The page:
Instances of the Findora ledger can be deployed in a variety of operational configurations, in addition to the main ledger operated by the distributed governance of FIN holders. Separate instances are called side-ledgers. Side-ledgers could be centrally managed, private, and/or use a different consensus protocol entirely. In the same way that accounts can issue assets on the Findora ledger, side-ledgers(private or public) can set their own rules on asset issuance, transfer, approved identity providers, etc.
Assets issued on side-ledgers may interoperate with the Findora ledger in a number of possible ways. First, side-ledgers use the same transaction validation language as the Findora main ledger, which naturally supports atomic dependencies between transactions on independent ledgers through HTLC (Hash Time LockContracts). For example, this can be used to move assets between a side-ledger and the Findora ledger, or simultaneously swap ownership of assets on both ledgers.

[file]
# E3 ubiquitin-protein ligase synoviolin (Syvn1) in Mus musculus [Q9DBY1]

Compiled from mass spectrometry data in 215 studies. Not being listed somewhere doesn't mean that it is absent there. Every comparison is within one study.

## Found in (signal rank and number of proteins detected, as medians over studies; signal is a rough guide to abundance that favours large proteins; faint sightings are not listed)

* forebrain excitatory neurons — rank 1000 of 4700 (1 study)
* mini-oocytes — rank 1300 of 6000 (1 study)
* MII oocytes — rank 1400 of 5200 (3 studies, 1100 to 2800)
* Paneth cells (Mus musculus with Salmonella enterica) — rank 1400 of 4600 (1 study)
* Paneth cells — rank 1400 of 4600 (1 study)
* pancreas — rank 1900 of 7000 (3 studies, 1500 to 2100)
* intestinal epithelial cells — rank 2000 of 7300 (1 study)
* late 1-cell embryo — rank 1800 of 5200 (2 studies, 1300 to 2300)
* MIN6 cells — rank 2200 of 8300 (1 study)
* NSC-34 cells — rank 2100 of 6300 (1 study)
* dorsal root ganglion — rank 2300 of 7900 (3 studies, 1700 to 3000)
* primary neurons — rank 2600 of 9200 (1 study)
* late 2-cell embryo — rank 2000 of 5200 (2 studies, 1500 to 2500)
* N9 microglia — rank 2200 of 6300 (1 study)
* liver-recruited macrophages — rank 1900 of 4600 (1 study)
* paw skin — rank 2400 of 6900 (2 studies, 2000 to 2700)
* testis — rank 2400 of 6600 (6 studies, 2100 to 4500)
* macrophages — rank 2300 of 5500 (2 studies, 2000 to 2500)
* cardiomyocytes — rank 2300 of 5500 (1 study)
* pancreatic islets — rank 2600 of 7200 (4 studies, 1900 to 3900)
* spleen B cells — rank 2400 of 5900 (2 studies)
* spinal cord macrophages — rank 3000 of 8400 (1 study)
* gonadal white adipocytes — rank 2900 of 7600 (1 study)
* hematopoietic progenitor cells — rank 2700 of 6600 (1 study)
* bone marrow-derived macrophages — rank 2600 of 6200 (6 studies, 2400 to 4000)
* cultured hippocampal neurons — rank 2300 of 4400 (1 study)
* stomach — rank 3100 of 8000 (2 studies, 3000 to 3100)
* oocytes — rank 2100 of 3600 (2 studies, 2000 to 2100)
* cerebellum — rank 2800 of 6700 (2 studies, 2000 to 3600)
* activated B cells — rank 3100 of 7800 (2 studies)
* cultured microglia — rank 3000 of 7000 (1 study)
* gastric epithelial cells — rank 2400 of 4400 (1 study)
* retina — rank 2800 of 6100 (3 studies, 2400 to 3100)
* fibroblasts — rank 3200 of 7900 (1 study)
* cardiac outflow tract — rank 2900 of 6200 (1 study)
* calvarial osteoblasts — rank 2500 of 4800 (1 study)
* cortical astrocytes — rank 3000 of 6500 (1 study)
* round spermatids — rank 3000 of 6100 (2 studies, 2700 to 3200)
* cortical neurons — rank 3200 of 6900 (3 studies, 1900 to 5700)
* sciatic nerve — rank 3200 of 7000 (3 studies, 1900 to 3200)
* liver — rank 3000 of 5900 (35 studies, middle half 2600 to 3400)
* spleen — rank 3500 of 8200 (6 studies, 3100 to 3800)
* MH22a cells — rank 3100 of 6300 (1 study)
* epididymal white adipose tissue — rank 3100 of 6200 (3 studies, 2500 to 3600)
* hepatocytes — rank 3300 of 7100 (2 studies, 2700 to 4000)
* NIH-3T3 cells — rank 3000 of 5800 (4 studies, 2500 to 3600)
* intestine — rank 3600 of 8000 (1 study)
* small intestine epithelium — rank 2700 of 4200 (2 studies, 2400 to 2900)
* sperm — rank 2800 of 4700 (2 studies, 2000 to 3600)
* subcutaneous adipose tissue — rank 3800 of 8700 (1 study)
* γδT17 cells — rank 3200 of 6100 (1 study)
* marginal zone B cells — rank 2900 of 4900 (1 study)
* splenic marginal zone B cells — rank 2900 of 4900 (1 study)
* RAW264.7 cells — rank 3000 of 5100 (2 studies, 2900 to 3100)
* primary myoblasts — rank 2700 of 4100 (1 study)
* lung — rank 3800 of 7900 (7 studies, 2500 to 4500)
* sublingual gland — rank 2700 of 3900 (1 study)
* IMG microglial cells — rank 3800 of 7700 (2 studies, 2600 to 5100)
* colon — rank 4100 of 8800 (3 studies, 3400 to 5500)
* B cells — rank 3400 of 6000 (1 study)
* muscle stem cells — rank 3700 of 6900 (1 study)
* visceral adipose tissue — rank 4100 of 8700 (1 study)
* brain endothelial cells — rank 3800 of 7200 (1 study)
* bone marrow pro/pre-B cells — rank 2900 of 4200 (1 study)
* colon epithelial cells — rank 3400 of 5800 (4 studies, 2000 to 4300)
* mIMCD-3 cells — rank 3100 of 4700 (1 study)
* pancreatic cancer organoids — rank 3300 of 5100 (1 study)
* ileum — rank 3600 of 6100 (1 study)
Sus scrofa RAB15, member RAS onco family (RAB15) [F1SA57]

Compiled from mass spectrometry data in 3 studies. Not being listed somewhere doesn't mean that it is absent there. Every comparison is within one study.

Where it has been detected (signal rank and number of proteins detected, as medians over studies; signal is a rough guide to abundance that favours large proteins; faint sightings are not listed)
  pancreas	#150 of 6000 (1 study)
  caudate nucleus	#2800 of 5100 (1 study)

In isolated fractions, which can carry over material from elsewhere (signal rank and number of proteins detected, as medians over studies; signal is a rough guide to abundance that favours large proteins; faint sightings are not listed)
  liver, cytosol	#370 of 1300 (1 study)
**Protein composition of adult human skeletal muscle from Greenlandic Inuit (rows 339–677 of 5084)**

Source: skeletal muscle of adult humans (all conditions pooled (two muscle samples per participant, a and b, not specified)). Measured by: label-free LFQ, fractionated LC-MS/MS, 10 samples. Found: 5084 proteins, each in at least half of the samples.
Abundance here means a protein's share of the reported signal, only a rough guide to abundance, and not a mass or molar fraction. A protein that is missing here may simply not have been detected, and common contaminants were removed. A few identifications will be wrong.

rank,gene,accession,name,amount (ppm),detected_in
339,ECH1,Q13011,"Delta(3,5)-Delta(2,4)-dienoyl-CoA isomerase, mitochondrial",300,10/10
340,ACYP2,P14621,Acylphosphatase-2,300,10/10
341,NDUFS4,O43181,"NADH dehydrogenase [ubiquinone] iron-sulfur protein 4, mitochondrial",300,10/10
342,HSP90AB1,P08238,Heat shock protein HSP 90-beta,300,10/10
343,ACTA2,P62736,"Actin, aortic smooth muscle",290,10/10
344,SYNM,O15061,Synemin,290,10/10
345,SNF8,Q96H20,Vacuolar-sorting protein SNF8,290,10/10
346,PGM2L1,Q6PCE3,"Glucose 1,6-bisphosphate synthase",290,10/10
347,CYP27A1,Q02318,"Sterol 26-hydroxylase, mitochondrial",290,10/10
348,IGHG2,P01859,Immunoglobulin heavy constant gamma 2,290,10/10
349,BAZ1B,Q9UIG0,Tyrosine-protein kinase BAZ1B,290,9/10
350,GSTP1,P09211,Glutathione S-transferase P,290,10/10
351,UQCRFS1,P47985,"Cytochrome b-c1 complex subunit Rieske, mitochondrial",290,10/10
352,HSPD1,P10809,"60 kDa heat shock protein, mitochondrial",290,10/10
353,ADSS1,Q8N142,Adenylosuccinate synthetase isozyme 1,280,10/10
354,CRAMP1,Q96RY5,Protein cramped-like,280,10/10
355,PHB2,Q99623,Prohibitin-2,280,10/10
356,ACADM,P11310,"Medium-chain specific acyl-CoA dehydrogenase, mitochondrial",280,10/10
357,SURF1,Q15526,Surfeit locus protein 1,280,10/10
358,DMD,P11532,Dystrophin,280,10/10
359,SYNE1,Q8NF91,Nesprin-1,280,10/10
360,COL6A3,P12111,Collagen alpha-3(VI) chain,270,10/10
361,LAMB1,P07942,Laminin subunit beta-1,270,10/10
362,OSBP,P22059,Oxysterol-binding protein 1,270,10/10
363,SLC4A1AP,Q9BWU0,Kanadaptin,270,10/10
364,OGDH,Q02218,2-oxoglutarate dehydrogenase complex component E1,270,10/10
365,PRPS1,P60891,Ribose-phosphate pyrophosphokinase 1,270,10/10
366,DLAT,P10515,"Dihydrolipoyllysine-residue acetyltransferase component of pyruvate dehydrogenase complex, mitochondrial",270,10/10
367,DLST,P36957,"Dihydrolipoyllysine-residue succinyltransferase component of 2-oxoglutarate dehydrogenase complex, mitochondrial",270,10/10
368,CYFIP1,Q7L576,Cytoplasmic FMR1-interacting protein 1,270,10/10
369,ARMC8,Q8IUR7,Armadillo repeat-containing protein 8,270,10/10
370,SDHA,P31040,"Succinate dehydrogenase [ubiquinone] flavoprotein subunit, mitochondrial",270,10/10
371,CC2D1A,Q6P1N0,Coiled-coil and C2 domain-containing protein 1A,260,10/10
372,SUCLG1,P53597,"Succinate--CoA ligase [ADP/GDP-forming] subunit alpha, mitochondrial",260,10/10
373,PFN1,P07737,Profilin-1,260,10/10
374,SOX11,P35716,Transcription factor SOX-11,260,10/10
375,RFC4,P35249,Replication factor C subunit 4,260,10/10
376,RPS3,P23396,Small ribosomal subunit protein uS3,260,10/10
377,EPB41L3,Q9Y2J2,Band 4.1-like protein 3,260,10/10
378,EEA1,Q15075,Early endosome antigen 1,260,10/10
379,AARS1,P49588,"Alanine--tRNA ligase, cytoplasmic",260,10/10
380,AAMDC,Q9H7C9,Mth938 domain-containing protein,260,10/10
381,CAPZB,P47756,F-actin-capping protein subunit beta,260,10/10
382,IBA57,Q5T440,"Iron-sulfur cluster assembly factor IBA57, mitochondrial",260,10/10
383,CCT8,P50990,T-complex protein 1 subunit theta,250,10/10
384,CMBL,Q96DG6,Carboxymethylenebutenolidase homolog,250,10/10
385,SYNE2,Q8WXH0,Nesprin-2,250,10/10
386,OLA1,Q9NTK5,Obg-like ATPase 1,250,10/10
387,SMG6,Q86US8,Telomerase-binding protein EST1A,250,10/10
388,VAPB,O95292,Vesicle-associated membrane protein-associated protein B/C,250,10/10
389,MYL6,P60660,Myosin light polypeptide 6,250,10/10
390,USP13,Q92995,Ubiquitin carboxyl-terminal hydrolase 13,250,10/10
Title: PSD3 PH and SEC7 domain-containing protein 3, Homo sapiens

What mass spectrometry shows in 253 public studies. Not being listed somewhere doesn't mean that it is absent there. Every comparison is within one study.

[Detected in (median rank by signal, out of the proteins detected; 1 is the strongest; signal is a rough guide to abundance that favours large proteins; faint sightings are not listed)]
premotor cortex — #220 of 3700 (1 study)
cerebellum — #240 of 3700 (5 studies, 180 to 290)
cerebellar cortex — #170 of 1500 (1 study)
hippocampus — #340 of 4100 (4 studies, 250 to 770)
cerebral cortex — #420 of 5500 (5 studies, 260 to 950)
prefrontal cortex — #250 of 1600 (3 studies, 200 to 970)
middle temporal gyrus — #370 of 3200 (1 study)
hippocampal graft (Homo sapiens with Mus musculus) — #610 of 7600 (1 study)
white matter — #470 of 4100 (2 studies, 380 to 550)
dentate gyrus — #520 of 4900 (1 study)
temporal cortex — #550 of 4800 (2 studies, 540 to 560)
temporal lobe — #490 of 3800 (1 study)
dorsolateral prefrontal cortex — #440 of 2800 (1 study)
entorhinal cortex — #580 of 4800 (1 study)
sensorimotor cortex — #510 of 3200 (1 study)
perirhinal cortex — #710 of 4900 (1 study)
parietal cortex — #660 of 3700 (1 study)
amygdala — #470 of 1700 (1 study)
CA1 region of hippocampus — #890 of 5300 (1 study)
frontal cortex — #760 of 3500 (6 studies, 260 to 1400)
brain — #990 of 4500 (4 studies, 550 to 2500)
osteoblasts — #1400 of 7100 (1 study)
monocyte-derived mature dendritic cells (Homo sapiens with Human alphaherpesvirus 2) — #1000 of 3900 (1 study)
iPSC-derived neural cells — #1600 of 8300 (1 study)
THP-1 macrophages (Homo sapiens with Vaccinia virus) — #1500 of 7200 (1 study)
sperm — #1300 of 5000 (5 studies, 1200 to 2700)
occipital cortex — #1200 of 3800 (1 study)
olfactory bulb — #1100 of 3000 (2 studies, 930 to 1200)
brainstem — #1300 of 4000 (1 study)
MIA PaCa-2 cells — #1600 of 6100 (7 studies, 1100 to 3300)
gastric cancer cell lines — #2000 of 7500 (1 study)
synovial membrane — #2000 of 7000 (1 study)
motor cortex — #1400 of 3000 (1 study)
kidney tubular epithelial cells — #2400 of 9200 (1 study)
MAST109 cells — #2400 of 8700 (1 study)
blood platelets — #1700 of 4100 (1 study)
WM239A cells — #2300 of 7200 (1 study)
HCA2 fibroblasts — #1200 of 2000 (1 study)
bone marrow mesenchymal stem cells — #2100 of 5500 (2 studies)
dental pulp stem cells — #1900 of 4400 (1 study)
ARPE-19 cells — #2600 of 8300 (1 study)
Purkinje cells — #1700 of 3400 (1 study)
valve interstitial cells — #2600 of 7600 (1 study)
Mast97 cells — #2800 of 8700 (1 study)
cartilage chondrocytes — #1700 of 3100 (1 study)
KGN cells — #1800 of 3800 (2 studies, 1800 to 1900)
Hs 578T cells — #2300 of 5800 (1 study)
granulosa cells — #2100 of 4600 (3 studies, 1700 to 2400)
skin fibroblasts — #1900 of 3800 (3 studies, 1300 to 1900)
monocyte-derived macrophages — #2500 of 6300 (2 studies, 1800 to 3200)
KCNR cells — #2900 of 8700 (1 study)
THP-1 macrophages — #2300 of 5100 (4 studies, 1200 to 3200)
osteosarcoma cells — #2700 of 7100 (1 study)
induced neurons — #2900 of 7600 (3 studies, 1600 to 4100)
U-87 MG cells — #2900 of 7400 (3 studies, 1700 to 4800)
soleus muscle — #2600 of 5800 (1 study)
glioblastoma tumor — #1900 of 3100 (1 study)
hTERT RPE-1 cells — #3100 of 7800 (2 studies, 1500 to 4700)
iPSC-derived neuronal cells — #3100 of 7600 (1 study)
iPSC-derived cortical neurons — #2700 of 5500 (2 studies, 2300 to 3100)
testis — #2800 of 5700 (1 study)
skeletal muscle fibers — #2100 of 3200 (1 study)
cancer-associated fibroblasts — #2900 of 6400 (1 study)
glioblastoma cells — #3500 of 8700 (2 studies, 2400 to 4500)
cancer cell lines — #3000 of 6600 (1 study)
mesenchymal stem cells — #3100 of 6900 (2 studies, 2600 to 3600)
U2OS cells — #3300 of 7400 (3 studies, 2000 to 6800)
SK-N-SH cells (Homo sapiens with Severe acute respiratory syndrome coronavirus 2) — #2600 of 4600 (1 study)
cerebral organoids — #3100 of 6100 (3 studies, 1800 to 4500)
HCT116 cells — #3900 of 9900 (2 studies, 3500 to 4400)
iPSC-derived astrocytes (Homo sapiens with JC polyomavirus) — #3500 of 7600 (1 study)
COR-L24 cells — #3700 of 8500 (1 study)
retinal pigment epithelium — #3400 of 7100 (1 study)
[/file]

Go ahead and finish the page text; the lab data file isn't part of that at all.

Another form of interoperation can be done through a side-ledger interface, which is simply a designated smart account on the main ledger. The side-ledger interface account may own assets on the main ledger, which are then traded between addresses on the side-ledger. This side-ledger account serves as an escrow account and can be audited to validate the total supply of an asset on the side-ledger. Side-ledger interface accounts may specify the asset types, identity providers, and other arbitrary rules on transfers into the side-ledger interface accounts.
Additionally, a side-ledger interface may also record the state of the side ledger through an authenticated state commitment (e.g., Merkle tree root). This increases the security of the side-ledger as it inherits the immutability and consistency properties of the main ledger.